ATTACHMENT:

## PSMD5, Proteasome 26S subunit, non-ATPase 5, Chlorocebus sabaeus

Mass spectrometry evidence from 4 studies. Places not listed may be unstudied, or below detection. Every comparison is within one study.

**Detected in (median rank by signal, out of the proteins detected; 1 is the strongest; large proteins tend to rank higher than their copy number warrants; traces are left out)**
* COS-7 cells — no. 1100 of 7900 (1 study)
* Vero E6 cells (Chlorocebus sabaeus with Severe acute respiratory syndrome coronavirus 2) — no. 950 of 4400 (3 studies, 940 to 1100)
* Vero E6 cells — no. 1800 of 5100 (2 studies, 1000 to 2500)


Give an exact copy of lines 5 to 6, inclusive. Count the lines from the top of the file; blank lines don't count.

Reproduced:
* Vero E6 cells (Chlorocebus sabaeus with Severe acute respiratory syndrome coronavirus 2) — no. 950 of 4400 (3 studies, 940 to 1100)
* Vero E6 cells — no. 1800 of 5100 (2 studies, 1000 to 2500)